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Florida Treasure Hunter Creates Fake Treasure

In April 2016, Harper's Magazine published a fascinating report about a man named Jay Miscovich, who found what he claimed were hundreds of emeralds from a Spanish shipwreck that went down in 1622. The Florida Keys have long been a hunting ground for sunken treasure. So many vessels were wrecked among the islands and reefs, loaded as they were with billions of dollars' worth of gold, silver, and jewels being shipped in countless Spanish armadas as they sailed from South America to Spain, that they still attract hundreds of seekers after true treasure. Jay's samples and claims that he'd found masses of emeralds that were still out there were estimated to be worth a half billion dollars.

With the advice of a partner, lawyers, and jewel experts, millions of investment dollars were collected from private individuals, wall street managers, and a company specifically set up to protect this enormous find. The article paints Jay as a sympathetic character. He is likeable in ways that make you end up rooting for him. Most of those who contributed to his project were individuals or companies who only cared about what monetary value could be gained from owning or selling the priceless jewels for themselves.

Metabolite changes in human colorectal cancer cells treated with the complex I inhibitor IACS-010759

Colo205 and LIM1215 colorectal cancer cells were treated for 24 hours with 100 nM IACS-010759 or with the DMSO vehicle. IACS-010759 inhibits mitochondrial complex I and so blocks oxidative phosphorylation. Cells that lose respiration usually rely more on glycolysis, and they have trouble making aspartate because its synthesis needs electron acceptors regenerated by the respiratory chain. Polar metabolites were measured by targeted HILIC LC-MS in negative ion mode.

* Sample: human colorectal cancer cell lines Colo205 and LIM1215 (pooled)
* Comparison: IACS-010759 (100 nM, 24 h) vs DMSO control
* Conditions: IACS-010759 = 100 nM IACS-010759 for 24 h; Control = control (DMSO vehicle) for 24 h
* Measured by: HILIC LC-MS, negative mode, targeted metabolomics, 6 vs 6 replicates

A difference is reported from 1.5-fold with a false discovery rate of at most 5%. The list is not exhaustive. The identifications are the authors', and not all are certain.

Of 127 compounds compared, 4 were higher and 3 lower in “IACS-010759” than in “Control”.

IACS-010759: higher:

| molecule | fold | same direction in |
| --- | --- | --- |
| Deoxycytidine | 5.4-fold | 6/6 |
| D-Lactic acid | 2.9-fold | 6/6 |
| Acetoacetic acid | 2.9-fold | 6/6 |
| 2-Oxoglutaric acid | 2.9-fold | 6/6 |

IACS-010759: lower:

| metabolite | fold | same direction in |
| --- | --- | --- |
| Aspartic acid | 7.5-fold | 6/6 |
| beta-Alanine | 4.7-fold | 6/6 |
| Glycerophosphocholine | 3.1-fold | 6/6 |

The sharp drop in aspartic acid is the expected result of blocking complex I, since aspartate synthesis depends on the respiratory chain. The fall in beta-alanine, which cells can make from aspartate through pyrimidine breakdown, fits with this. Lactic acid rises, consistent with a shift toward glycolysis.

In the end, the world discovered that Jay Miscovich's entire story was manufactured. He made it all up, including deliberately "seeding" the ocean floor with emeralds he'd bought on the market. Exactly as he hoped, his false claims drew the interest of treasure hunters. But down the road as unaccountable discrepancies surfaced, such as the Belgian jewelers finding an epoxy resin on the surface of the emeralds that could only have been added in modern times, and as one by one the investors pulled out, the entire story unraveled. Along with investigations came lawsuits, loss of friendships and family, and a poisonous atmosphere of distrust and anger.

Possible Preaching Angles: All of us are searching for "treasure," the pearl of great price. We are all treasure hunters. But are we on the trail of true treasure or a fake treasure?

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